Seahawks QB Breakdown: Complete Position Evaluation and Depth Chart Analysis

Todd Pheifer@tpheiferAnalyst IIIMay 14, 2013

ATLANTA, GA - JANUARY 13:  Russell Wilson #3 of the Seattle Seahawks reacts during the NFC Divisional Playoff Game against the Atlanta Falcons at Georgia Dome on January 13, 2013 in Atlanta, Georgia.  (Photo by Streeter Lecka/Getty Images)
Streeter Lecka/Getty Images

When you think back to last summer, it is hard to believe how much the quarterback situation has changed for the Seattle Seahawks. Not so long ago, there was a quarterback battle between Tarvaris Jackson and Matt Flynn.

There was also a third-round rookie named Russell Wilson that was maybe going to get some reps.

Today, life has most definitely changed for the ‘Hawks. Russell Wilson is the man. Tarvaris Jackson and Matt Flynn have both been traded. A whole new group of backups is in camp. What a difference a year makes.

At this point, it is arguably just a matter of establishing the depth hierarchy behind Russell Wilson. Unless Wilson gets hurt or suffers through a sophomore slump, the backups will not be a major factor. Still, this is the NFL, and depth is important at every position.

With that in mind, here is an analysis of the quarterback depth chart for the Seattle Seahawks.

Russell Wilson

As mentioned, Russell Wilson is your starter, and there really isn’t any discussion to the contrary. Pete Carroll put his faith in Wilson after an impressive training camp in 2012, and the young thrower has not looked back.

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Certainly fans have to temper their enthusiasm about Wilson before they put him right into the Hall of Fame after one successful season. Still, there are a lot of reasons to be optimistic about Wilson.

You have to love the attitude and the work ethic. Players seem to enjoy playing with him and for him. Wilson has shown that he can be very dangerous with his feet but also make good throwing decisions in the pocket and on the run.

He exudes confidence without being cocky.

Wilson’s numbers in 2012 were not overwhelming, but he did throw 26 touchdowns and only 10 interceptions. For the season, Wilson had a quarterback rating of 100.0, which was good for fourth in the NFL.

Position: Starter

Brady Quinn

Technically, Brady Quinn is the “veteran” presence in this group of signal-callers, given that he brings six years of experience to the team. Russell Wilson threw for more yards in his rookie year than Quinn has thrown in his entire career.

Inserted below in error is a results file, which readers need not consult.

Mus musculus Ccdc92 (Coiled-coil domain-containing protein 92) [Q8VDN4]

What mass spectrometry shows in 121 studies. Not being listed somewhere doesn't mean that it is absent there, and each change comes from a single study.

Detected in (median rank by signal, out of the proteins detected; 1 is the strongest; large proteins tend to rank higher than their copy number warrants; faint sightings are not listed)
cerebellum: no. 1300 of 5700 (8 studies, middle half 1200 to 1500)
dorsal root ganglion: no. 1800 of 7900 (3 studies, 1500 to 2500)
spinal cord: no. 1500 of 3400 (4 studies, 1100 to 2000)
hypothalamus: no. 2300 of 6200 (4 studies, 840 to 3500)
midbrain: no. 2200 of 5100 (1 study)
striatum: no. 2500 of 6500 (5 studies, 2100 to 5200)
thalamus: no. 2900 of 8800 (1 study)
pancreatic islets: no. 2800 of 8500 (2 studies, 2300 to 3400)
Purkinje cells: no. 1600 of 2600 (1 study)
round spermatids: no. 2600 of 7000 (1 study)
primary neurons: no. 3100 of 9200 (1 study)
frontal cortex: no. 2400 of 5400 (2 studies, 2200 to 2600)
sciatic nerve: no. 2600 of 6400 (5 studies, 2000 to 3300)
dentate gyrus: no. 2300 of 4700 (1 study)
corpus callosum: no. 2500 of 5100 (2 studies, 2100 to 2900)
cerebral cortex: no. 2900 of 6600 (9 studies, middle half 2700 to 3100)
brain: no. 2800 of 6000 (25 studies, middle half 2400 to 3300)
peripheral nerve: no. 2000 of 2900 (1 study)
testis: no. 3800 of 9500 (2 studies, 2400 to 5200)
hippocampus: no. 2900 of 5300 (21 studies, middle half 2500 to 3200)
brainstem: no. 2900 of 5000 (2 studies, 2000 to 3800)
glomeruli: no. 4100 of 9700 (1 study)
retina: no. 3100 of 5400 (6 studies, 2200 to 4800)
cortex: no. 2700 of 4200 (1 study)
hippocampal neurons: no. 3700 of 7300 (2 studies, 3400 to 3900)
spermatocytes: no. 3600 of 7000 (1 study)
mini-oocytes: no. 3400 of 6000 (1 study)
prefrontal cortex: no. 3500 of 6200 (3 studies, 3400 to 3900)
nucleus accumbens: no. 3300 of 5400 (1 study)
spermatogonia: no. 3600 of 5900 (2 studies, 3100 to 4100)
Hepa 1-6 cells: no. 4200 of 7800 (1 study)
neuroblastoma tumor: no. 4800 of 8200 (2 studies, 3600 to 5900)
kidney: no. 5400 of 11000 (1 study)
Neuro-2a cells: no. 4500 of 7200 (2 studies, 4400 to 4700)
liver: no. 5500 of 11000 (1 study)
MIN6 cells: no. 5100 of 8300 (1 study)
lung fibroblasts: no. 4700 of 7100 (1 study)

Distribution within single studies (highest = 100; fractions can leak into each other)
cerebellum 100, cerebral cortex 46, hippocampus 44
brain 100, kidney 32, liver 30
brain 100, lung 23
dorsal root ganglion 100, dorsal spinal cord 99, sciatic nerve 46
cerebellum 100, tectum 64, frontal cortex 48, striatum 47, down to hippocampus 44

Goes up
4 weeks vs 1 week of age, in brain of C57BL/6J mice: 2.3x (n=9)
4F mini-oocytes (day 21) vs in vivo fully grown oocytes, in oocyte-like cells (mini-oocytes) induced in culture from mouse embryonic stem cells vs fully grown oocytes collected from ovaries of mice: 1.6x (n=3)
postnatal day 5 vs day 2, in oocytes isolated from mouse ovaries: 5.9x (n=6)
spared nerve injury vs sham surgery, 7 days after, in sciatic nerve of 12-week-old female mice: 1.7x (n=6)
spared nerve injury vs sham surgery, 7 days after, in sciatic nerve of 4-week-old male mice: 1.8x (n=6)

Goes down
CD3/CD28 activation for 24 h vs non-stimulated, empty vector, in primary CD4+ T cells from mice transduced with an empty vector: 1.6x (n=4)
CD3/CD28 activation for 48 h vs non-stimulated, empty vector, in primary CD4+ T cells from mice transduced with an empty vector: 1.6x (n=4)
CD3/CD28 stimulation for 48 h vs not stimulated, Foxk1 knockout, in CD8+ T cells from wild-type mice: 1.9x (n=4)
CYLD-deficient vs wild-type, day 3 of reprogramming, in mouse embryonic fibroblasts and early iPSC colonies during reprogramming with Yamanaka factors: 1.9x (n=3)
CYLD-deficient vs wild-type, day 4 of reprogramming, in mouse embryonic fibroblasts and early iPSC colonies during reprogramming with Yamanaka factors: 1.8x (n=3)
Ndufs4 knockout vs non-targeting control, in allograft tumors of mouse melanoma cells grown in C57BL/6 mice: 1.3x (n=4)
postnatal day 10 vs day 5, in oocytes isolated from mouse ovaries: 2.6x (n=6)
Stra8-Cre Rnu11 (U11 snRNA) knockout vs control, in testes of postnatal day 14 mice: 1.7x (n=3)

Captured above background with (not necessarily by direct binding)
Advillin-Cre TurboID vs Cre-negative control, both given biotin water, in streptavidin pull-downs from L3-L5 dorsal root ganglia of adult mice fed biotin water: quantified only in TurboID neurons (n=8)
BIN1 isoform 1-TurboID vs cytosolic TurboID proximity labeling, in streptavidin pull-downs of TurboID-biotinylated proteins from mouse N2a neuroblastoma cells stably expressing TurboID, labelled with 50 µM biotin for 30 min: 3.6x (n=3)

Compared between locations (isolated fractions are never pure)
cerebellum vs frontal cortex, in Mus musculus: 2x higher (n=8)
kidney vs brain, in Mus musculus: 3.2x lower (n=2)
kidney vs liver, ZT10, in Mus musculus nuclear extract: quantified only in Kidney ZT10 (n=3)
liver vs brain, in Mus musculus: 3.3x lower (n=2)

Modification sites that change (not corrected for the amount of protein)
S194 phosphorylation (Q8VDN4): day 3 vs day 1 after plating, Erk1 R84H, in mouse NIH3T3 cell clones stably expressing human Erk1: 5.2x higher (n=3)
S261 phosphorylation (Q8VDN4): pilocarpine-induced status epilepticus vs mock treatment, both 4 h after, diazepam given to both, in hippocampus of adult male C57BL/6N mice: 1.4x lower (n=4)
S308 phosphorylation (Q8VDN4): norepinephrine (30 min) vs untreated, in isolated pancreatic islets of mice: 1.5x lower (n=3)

At least he is excited, right?

What can you say about Quinn? You could argue that he is “experienced” just because he has been around, but there isn’t exactly an impressive track record of success. Quinn’s best year was probably 2009. He started nine games and threw for 1,339 yards with eight touchdowns and seven interceptions.

While with the Denver Broncos, Quinn did not get into a game in 2010 or 2011. He then started eight games for the 2-14 Kansas City Chiefs in 2012.

Needless to say, Quinn will not generate a great deal of excitement in Seattle. Still, he may be second on the depth chart simply because of his years in the NFL.

Position: First backup

Josh Portis

Hey, weren’t you already a backup quarterback for the Seahawks?

Josh Portis is back for his second stint as a backup QB for Seattle. Granted, he is not guaranteed a job, but it does say something that the Seahawks thought enough of him to bring him back.

Unless, of course, they just wanted to fill a roster spot with someone that was reasonably familiar.

Truthfully, the potential of Josh Portis remains a bit of a mystery. Portis has no professional experience in the NFL besides simply being on a roster. Therefore, judging the in-game ability of Portis is basically irrelevant.

When you look at the career of Josh Portis, you see a collection of college transfers, legal issues and second chances (via NBC Sports). At 25, he is still in the “project” category.

He has potential, but it would not be a shock if Portis was unable to make the team...again.

Position: Unknown (TBD)

Jerrod Johnson

The wild card in this depth chart may be Jerrod Johnson, as he and Josh Portis could fight for a third quarterback spot. Of course, you could also label Johnson as “Project No. 2” on the quarterback depth chart.

For now, Johnson has to work hard and express (via that he is just happy to be given the opportunity to compete. His fellow rookies get to go through the same process:

Does Johnson have experience? Well, he has been with the Philadelphia Eagles and Pittsburgh Steelers. Briefly, in both cases.

Johnson has also been with the Hartford Colonials, Arizona Rattlers and most recently, the Sacramento Mountain Lions in 2012. In his favor are size, athleticism and, according to the Seattle Times, a new throwing motion.

Against him is the lack of professional experience and the fact that Seattle kept only two quarterbacks on the active roster in 2012.

Position: See Josh Portis

Let the competition begin.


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